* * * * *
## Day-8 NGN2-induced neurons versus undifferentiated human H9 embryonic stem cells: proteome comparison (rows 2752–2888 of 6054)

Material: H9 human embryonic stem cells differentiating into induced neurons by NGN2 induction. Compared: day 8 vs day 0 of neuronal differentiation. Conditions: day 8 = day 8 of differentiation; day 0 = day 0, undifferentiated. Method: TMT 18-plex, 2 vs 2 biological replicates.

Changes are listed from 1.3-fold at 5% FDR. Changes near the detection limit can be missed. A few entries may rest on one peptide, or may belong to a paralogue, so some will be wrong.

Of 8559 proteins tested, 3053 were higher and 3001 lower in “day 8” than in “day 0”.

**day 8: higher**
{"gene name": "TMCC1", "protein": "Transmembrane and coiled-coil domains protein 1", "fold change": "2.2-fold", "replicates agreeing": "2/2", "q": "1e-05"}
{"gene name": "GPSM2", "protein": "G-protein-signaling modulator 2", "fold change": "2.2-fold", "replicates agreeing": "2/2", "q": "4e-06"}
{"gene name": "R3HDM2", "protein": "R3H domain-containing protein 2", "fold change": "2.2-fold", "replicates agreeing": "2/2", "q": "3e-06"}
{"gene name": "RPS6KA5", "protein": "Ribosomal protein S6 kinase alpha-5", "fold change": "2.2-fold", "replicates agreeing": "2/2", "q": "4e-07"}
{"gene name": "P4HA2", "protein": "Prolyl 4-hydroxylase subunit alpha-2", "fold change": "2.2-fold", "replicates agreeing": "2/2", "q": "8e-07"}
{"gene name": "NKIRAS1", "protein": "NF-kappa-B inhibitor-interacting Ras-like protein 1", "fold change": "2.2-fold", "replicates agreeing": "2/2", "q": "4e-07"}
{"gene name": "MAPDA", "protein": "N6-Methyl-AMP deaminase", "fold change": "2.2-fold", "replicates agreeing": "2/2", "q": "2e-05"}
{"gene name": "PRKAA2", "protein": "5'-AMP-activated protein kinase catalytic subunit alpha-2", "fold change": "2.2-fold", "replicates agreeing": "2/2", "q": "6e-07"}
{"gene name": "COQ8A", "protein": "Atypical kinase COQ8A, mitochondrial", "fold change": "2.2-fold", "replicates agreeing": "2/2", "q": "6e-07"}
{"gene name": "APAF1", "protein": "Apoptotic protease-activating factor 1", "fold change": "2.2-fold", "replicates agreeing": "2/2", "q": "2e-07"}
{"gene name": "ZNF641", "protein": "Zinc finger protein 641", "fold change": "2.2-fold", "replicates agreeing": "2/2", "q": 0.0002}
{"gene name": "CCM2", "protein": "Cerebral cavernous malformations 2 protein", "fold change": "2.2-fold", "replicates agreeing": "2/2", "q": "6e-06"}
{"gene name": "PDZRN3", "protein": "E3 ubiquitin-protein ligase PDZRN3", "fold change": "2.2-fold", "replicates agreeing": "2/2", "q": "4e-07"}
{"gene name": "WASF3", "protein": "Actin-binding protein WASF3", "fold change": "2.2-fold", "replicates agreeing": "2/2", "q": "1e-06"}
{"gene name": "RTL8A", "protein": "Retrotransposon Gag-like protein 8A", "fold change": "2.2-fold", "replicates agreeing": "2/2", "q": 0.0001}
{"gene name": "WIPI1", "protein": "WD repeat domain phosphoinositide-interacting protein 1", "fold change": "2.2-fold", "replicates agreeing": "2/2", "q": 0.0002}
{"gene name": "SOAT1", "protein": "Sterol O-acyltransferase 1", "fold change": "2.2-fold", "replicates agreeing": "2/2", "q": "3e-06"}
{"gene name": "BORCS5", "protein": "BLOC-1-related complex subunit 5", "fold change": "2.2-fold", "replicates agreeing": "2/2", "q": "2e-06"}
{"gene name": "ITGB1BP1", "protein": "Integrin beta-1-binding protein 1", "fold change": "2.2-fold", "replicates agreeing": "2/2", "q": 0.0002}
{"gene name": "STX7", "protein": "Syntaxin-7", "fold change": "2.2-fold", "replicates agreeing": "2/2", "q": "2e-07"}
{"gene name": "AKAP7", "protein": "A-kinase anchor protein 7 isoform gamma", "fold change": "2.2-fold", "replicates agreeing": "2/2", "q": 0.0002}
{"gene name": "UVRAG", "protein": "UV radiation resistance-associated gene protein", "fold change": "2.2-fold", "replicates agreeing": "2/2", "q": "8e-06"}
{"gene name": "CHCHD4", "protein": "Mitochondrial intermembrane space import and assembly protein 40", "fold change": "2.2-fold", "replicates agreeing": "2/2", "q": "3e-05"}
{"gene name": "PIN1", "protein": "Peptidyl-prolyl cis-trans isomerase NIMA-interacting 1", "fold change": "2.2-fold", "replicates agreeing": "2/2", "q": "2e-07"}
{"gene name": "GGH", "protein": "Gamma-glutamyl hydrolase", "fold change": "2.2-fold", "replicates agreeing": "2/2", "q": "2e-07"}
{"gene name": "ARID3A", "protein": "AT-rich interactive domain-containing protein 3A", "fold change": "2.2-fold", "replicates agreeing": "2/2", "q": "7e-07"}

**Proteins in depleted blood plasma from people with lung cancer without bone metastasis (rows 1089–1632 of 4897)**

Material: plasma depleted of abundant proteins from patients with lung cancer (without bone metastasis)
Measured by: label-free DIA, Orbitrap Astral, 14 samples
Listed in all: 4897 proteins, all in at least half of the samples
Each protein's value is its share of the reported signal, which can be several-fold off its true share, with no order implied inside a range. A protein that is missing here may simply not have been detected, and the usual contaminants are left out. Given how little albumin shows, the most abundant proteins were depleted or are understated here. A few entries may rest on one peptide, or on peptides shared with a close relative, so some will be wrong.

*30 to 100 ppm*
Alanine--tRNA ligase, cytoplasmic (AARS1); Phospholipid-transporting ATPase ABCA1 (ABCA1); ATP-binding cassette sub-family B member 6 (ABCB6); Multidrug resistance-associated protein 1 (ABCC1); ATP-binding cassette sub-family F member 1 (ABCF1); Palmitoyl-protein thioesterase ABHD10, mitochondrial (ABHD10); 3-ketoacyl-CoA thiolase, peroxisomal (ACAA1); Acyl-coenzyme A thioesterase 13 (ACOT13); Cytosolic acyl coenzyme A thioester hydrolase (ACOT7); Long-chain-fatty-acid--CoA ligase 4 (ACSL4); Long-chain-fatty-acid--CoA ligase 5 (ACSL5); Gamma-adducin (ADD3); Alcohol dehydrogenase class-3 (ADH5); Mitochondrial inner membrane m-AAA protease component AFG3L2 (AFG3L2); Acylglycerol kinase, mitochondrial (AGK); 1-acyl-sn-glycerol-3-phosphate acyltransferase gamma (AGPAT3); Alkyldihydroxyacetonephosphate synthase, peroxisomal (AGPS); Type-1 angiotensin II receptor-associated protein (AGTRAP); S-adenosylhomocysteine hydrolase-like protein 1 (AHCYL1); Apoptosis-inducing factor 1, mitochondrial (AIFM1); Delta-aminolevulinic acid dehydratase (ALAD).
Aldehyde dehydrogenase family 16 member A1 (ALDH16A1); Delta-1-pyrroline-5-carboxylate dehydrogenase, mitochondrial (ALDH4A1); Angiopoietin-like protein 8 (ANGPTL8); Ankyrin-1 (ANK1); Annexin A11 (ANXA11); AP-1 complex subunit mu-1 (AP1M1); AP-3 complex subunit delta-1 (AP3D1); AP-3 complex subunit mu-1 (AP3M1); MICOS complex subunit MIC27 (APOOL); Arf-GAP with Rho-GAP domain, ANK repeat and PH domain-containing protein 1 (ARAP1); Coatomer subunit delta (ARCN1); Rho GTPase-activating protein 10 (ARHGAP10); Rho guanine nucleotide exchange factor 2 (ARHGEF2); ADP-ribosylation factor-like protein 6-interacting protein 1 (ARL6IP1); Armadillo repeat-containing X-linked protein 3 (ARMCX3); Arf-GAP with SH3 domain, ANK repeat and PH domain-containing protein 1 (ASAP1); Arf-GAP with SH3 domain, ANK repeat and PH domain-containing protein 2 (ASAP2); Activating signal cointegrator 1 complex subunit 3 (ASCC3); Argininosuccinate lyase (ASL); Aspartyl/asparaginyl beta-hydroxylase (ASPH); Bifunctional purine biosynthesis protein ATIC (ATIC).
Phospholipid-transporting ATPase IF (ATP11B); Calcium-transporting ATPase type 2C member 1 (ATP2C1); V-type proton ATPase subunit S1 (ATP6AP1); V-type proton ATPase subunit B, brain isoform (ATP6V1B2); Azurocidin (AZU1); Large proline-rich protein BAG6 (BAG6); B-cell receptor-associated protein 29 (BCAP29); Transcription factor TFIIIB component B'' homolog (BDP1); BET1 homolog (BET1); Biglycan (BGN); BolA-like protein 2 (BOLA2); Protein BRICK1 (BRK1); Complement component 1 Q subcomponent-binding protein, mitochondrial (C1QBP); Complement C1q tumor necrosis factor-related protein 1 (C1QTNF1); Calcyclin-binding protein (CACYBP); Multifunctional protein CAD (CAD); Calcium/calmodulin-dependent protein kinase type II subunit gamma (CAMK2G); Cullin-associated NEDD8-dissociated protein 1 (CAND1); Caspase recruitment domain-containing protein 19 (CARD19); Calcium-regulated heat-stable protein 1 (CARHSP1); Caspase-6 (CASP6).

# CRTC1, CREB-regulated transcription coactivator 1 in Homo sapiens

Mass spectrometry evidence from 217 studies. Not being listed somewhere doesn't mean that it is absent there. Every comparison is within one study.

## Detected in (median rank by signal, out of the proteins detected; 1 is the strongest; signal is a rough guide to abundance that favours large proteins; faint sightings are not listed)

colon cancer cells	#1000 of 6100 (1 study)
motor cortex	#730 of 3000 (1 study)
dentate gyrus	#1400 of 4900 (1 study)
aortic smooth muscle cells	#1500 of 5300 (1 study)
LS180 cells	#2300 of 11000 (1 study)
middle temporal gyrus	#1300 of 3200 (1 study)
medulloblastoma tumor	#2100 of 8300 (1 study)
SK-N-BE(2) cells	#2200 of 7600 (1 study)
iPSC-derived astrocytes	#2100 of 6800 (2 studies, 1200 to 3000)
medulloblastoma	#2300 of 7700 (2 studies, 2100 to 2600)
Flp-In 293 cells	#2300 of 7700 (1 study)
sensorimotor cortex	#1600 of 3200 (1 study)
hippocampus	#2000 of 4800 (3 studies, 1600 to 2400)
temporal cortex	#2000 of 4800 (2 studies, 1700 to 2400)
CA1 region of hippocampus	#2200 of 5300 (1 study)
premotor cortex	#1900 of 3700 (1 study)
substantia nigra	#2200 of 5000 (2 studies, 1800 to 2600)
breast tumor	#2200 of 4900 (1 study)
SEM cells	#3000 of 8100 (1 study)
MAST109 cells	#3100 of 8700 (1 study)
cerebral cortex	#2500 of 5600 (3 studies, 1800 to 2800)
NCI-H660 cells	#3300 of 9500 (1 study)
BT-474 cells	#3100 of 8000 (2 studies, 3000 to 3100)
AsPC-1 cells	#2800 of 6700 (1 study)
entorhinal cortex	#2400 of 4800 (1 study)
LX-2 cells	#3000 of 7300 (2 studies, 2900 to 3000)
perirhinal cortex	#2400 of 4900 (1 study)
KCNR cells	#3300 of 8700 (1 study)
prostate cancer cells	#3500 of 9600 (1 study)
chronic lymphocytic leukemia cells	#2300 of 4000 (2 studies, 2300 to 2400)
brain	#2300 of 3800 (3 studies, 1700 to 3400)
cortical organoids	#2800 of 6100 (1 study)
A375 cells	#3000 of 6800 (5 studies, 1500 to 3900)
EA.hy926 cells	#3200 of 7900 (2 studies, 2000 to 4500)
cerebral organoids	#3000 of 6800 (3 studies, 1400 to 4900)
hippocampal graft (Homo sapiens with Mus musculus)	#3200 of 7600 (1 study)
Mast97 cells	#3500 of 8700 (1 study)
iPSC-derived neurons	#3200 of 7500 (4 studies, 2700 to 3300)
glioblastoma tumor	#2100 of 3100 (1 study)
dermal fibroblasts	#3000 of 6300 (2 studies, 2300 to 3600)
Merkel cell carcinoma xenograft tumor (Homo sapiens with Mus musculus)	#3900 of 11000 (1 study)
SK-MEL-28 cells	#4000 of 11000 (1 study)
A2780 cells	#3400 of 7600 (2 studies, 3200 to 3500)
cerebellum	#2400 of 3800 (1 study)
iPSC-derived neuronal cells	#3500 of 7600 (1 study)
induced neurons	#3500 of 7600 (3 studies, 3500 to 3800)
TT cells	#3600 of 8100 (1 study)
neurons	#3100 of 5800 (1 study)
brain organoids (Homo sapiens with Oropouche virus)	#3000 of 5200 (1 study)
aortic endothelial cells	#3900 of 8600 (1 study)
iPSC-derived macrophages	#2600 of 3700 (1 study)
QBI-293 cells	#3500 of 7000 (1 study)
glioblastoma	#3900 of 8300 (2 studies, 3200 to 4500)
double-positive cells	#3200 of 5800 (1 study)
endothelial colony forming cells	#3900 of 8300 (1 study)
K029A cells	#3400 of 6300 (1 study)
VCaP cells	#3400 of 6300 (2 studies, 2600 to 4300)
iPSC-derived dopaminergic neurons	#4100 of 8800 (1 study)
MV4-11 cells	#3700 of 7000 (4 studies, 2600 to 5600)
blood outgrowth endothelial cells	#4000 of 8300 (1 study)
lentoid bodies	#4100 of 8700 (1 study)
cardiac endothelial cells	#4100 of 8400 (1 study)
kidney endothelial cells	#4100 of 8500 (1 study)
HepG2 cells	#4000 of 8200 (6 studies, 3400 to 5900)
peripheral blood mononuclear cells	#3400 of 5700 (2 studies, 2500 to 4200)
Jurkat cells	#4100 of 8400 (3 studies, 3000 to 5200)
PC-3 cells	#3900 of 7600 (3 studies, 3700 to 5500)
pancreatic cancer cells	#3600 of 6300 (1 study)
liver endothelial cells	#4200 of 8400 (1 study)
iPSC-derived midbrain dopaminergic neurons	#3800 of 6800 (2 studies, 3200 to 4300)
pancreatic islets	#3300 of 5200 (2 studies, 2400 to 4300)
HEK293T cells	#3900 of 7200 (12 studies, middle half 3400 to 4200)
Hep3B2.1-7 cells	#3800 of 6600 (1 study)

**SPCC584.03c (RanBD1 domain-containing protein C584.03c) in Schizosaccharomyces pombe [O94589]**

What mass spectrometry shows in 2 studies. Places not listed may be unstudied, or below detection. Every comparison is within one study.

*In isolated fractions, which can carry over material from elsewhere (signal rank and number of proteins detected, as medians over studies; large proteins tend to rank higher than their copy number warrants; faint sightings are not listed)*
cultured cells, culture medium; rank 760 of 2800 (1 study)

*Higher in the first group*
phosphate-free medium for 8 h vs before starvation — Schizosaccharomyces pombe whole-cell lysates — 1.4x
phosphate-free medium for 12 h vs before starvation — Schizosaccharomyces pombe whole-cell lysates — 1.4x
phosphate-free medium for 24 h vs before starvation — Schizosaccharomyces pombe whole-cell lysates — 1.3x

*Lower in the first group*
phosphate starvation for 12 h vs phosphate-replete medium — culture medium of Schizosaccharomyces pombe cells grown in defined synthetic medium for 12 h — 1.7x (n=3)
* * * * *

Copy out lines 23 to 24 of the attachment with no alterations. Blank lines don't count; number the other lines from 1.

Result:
{"gene name": "BORCS5", "protein": "BLOC-1-related complex subunit 5", "fold change": "2.2-fold", "replicates agreeing": "2/2", "q": "2e-06"}
{"gene name": "ITGB1BP1", "protein": "Integrin beta-1-binding protein 1", "fold change": "2.2-fold", "replicates agreeing": "2/2", "q": 0.0002}